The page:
Fires happen when you least expect them, sometimes during the night. They spread very quickly, damaging property and injuring or killing people.
Smoke kills. If you're asleep when a fire starts and you don't have a smoke alarm to wake you, you are unlikely to survive.
Smoke alarms are cheap and easy to install. They are available from most DIY stores and supermarkets. If you're installing new alarms, we recommend that you choose the 10-year sealed battery type.
Smoke alarm maintenance
- Test your smoke alarm once a week. If you struggle to reach it use a walking stick or broom handle.
- The battery should be changed once a year but only if you had to put one in the alarm on installation. Choose a memorable date like a birthday or anniversary. If the smoke alarm has a 10 year sealed battery, this should not be changed
- Never take a battery out just because the alarm is sounding or you need it for another appliance
- Mains-powered alarms must be installed by a qualified electrician and tested regularly
- If you live in a large house, install linked alarms so if one detects a fire they all sound. If they start to emit a high-pitched beep, the battery needs to be changed.
Fitting your smoke alarms
- Fit smoke alarms on the ceiling as near as possible to the centre of the room
- Fit smoke alarms at least 30cm away from any wall or light fitting
- Do not fit one in the kitchen, fit a heat detector instead
- Always follow the manufacturer's instructions on the fitting maintenance.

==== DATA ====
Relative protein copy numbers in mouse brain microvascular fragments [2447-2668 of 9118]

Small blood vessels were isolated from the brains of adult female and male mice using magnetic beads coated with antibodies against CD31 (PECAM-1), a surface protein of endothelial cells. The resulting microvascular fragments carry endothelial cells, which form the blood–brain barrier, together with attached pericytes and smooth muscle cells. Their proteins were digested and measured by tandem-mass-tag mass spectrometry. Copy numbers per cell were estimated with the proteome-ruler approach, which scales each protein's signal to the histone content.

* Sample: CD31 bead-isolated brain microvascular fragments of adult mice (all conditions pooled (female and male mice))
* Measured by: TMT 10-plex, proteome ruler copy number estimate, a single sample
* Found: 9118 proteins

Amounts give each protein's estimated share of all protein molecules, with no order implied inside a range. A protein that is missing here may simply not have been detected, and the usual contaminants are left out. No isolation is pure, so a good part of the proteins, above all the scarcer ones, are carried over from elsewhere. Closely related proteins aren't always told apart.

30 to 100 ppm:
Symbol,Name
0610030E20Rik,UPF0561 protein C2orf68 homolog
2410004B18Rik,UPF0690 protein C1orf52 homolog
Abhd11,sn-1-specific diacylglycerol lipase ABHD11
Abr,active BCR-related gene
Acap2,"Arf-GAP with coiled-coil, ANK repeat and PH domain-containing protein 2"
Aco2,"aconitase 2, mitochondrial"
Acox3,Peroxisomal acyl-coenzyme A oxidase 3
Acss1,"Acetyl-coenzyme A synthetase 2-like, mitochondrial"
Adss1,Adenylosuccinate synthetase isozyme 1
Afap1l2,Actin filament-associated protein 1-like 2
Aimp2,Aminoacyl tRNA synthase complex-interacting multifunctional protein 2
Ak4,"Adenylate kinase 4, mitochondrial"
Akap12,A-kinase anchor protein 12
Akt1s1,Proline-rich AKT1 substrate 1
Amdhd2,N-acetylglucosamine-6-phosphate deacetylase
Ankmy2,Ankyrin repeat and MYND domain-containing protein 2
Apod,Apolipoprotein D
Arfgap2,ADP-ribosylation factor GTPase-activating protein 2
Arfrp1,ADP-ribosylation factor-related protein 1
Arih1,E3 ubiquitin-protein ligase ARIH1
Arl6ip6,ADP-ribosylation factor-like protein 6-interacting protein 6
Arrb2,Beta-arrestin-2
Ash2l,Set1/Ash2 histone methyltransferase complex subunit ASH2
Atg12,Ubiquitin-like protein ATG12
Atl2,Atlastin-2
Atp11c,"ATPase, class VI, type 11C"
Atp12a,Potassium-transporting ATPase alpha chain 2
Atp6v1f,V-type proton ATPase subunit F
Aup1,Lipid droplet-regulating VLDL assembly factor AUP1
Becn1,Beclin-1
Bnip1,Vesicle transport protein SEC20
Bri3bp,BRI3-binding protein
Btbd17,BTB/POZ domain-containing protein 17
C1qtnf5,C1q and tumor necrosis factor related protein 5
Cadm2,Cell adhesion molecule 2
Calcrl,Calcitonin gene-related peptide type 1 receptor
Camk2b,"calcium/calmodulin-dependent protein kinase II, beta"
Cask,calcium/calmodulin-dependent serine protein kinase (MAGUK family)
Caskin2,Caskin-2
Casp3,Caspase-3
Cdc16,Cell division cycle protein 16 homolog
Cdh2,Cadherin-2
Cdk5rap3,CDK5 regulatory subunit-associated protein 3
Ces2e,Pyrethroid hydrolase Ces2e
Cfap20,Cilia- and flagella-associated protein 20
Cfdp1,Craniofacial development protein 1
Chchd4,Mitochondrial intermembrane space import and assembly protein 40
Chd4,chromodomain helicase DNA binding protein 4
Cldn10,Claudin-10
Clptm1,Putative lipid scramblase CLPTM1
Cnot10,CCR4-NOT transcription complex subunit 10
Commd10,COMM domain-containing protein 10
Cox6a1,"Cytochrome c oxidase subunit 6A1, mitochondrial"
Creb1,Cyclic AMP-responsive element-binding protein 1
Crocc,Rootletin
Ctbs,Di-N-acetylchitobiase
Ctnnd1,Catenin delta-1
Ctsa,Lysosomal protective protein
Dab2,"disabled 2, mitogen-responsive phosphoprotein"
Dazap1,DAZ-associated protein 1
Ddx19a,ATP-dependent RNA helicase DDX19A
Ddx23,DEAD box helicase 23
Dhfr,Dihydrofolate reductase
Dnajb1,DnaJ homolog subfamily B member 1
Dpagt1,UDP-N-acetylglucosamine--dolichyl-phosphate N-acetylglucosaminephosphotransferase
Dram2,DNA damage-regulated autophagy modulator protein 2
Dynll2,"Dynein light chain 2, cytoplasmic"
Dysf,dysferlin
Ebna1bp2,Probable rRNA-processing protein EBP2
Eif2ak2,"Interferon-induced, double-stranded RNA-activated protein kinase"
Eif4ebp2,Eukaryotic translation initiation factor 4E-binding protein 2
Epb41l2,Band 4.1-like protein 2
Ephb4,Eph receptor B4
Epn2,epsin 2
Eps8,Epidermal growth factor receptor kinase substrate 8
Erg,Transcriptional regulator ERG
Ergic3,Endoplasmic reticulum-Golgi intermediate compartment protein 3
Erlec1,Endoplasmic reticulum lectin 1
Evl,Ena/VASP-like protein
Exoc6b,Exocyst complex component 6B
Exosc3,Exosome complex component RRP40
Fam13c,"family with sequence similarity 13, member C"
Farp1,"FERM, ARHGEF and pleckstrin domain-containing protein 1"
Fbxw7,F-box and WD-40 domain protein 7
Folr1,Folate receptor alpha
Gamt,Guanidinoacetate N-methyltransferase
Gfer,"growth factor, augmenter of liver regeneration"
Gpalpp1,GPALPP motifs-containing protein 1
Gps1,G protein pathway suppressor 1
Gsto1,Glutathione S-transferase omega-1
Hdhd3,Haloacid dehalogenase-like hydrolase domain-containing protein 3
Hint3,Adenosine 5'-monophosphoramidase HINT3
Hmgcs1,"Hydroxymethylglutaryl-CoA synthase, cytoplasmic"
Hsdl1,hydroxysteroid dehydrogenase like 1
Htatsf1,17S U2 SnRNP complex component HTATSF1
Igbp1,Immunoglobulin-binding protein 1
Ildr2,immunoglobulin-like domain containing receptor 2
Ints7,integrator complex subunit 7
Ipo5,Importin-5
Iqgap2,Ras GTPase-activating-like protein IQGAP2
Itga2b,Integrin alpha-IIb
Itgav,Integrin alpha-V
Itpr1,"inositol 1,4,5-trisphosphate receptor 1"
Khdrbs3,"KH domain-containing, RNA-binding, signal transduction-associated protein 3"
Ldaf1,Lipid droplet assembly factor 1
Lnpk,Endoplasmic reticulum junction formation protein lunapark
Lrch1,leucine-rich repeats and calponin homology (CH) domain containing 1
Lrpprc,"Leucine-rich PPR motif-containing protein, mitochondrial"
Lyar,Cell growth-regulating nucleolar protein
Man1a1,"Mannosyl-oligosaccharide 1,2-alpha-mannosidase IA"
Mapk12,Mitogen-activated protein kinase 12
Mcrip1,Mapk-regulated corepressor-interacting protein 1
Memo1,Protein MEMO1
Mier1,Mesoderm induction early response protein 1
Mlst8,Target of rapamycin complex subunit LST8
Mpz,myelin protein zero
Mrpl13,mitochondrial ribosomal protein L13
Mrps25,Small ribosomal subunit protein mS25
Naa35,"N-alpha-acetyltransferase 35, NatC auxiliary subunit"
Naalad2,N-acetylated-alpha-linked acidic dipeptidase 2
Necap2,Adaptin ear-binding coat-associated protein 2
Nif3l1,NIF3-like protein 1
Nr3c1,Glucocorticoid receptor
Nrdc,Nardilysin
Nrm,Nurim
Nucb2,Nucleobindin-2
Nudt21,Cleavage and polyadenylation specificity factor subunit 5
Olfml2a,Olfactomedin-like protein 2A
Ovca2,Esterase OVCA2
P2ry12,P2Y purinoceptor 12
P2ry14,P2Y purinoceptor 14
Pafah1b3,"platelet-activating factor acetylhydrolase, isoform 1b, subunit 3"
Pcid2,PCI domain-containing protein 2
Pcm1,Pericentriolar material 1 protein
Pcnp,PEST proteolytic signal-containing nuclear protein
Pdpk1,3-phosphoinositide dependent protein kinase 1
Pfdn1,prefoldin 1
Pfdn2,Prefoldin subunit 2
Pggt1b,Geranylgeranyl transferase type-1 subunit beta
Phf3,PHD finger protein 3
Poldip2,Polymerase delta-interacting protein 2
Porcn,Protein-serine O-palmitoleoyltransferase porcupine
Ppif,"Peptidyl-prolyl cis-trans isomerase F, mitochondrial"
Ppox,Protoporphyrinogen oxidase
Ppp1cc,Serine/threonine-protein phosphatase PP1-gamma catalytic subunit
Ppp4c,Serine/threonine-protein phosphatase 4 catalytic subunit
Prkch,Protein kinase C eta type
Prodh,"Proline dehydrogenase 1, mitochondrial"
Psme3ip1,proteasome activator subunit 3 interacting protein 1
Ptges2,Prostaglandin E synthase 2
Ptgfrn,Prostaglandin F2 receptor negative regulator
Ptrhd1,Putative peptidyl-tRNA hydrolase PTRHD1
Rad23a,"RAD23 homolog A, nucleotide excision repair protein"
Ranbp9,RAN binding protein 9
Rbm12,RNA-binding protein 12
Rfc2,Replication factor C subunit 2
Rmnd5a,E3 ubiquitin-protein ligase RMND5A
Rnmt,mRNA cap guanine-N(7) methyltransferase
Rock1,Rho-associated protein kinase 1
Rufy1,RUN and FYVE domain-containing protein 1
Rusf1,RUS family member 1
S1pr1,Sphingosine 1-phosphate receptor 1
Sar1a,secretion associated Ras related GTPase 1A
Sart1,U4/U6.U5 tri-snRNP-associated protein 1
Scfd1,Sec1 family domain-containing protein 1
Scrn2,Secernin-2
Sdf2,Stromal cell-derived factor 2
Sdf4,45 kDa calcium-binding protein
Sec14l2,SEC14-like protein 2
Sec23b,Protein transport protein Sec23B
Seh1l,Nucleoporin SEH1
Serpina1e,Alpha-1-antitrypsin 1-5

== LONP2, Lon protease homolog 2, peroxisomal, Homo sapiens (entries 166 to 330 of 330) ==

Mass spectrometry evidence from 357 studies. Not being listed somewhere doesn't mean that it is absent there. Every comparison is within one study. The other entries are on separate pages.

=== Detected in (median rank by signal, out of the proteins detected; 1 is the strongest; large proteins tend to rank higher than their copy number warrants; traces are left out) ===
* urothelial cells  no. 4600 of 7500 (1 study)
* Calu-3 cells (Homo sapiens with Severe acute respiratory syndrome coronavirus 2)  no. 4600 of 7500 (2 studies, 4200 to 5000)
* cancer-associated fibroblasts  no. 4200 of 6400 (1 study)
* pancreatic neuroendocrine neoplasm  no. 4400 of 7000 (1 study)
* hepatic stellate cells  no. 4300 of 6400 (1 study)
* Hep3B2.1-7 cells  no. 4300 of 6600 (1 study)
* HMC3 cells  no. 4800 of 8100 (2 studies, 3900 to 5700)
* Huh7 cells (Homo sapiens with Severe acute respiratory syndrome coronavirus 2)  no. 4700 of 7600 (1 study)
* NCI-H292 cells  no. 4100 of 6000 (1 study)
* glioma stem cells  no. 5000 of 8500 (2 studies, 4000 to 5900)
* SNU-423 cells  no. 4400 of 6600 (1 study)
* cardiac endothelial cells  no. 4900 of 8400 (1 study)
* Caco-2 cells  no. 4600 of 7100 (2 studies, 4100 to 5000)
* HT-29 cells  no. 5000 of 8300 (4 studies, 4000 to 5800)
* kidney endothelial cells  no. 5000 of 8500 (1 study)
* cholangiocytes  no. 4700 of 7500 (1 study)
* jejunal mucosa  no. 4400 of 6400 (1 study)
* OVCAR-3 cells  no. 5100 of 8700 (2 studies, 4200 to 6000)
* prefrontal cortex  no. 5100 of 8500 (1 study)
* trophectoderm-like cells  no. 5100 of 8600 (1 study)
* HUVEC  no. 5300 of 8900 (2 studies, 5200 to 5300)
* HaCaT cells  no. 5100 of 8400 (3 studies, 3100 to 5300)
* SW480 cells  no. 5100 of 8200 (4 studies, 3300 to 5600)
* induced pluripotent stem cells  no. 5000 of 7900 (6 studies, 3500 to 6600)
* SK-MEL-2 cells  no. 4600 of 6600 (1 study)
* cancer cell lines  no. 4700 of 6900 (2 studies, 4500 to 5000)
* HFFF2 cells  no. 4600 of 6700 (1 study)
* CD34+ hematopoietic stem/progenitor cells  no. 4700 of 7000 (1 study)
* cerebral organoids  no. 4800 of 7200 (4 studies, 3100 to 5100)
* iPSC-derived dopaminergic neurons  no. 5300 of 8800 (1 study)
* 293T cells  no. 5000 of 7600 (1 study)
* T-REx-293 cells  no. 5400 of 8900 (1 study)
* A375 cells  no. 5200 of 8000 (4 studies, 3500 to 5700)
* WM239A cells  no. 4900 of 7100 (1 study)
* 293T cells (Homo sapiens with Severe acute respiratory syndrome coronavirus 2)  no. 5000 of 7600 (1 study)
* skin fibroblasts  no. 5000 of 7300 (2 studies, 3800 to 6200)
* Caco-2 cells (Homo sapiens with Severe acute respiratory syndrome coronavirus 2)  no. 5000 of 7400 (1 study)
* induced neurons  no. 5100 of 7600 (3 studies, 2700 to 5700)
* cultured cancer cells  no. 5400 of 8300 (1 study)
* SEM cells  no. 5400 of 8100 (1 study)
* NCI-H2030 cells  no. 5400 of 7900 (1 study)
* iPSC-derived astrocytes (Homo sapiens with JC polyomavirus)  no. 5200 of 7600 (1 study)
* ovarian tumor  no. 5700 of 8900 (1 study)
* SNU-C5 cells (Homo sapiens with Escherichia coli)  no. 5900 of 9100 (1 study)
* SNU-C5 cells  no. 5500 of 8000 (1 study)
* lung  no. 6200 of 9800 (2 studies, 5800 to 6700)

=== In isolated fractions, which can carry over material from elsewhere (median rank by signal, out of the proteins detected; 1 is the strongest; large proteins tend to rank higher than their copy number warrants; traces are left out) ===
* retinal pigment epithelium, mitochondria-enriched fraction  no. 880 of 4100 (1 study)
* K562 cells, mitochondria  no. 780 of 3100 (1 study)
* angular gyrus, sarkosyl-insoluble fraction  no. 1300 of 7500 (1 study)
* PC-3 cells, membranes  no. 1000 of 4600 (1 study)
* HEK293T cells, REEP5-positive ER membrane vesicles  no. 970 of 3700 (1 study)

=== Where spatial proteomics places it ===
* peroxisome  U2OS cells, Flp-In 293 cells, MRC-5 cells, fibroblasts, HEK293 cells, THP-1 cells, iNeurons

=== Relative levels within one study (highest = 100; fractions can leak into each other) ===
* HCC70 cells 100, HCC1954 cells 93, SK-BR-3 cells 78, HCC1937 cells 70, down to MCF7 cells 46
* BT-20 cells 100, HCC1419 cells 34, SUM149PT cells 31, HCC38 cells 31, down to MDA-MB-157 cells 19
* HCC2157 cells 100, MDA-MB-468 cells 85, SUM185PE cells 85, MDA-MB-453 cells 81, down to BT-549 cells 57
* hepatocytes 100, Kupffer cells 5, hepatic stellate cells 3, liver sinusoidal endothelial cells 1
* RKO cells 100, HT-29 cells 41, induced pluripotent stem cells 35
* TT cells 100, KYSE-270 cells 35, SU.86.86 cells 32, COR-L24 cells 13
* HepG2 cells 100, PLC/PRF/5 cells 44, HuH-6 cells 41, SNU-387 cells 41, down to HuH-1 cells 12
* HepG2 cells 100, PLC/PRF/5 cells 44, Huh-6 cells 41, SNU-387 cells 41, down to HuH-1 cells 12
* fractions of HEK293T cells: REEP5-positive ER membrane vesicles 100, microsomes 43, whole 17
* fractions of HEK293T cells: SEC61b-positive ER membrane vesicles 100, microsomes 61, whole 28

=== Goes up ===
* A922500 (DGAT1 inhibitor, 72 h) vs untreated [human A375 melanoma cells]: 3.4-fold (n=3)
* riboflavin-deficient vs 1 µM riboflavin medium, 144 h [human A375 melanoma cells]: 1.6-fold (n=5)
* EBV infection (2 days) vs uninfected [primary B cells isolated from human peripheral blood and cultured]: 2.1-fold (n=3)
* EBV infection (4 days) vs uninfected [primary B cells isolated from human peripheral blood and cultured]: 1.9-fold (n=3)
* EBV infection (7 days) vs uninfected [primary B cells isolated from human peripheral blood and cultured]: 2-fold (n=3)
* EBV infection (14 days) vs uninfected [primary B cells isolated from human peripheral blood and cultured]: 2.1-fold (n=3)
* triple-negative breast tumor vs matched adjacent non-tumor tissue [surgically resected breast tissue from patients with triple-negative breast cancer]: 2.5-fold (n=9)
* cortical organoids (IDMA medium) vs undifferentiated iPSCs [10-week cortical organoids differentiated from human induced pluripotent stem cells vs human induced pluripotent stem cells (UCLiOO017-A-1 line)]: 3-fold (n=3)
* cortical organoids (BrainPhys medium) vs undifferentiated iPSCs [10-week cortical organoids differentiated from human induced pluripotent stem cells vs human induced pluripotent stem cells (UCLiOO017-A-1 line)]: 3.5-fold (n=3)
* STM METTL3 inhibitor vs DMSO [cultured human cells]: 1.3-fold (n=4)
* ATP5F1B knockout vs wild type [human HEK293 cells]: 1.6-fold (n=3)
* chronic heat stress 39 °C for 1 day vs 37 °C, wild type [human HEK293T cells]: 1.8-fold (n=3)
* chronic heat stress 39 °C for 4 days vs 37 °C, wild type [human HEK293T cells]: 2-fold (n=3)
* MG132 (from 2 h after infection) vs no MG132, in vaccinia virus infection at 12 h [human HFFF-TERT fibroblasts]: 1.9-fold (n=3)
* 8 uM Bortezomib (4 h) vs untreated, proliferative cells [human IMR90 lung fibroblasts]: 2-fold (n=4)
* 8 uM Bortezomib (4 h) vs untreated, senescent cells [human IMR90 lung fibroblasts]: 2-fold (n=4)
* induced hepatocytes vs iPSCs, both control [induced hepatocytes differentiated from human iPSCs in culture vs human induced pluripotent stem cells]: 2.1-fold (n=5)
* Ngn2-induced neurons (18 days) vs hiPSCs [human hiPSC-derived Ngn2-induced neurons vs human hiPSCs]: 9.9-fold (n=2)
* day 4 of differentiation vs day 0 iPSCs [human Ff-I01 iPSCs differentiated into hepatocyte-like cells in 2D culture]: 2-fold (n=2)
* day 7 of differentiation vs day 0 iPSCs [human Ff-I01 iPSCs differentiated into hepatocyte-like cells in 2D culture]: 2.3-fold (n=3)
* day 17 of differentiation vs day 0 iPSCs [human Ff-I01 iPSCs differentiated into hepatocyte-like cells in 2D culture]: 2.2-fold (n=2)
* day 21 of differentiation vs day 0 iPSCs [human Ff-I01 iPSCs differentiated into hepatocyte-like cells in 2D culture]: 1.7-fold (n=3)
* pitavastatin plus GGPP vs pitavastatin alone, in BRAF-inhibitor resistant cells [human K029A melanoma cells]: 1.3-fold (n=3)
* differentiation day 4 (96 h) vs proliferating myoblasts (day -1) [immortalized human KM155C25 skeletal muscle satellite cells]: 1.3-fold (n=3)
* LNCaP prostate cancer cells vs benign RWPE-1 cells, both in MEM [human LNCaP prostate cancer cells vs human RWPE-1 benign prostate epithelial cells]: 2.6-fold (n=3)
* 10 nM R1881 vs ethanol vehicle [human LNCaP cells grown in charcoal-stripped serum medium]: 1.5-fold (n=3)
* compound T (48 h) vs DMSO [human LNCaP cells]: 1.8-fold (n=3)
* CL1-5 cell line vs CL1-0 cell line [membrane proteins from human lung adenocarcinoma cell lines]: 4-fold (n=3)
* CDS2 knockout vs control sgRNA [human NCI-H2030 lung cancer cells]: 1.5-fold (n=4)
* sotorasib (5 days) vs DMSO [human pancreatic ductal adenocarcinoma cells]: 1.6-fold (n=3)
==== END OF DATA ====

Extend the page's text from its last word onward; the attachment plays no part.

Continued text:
Carbon monoxide detectors
Carbon monoxide (CO) is a colourless, odourless, tasteless and poisonous gas produced by incomplete burning of carbon-based fuels. Carbon monoxide alarms should be installed in every room with a gas or solid fuel heating or cooking appliance. The most common sources are faulty boilers, gas fires and cookers. Carbon monoxide alarms should be tested weekly with your smoke alarms.
What to do if your Carbon monoxide alarm sounds
- Open all doors and windows
- Stop using all fuel burning appliances and turn them off
- Evacuate the property and leave all doors and windows open
- In an emergency contact your gas or fuel supplier on their emergency number
- Do not re-enter the property until the alarm has stopped
- Seek medical help if you are experiencing any effects of carbon monoxide poisoning immediately. These include:
- A tension-type headache
- Feeling and being sick
- Tiredness and confusion
- Stomach pain
- Shortness of breath or difficulty breathing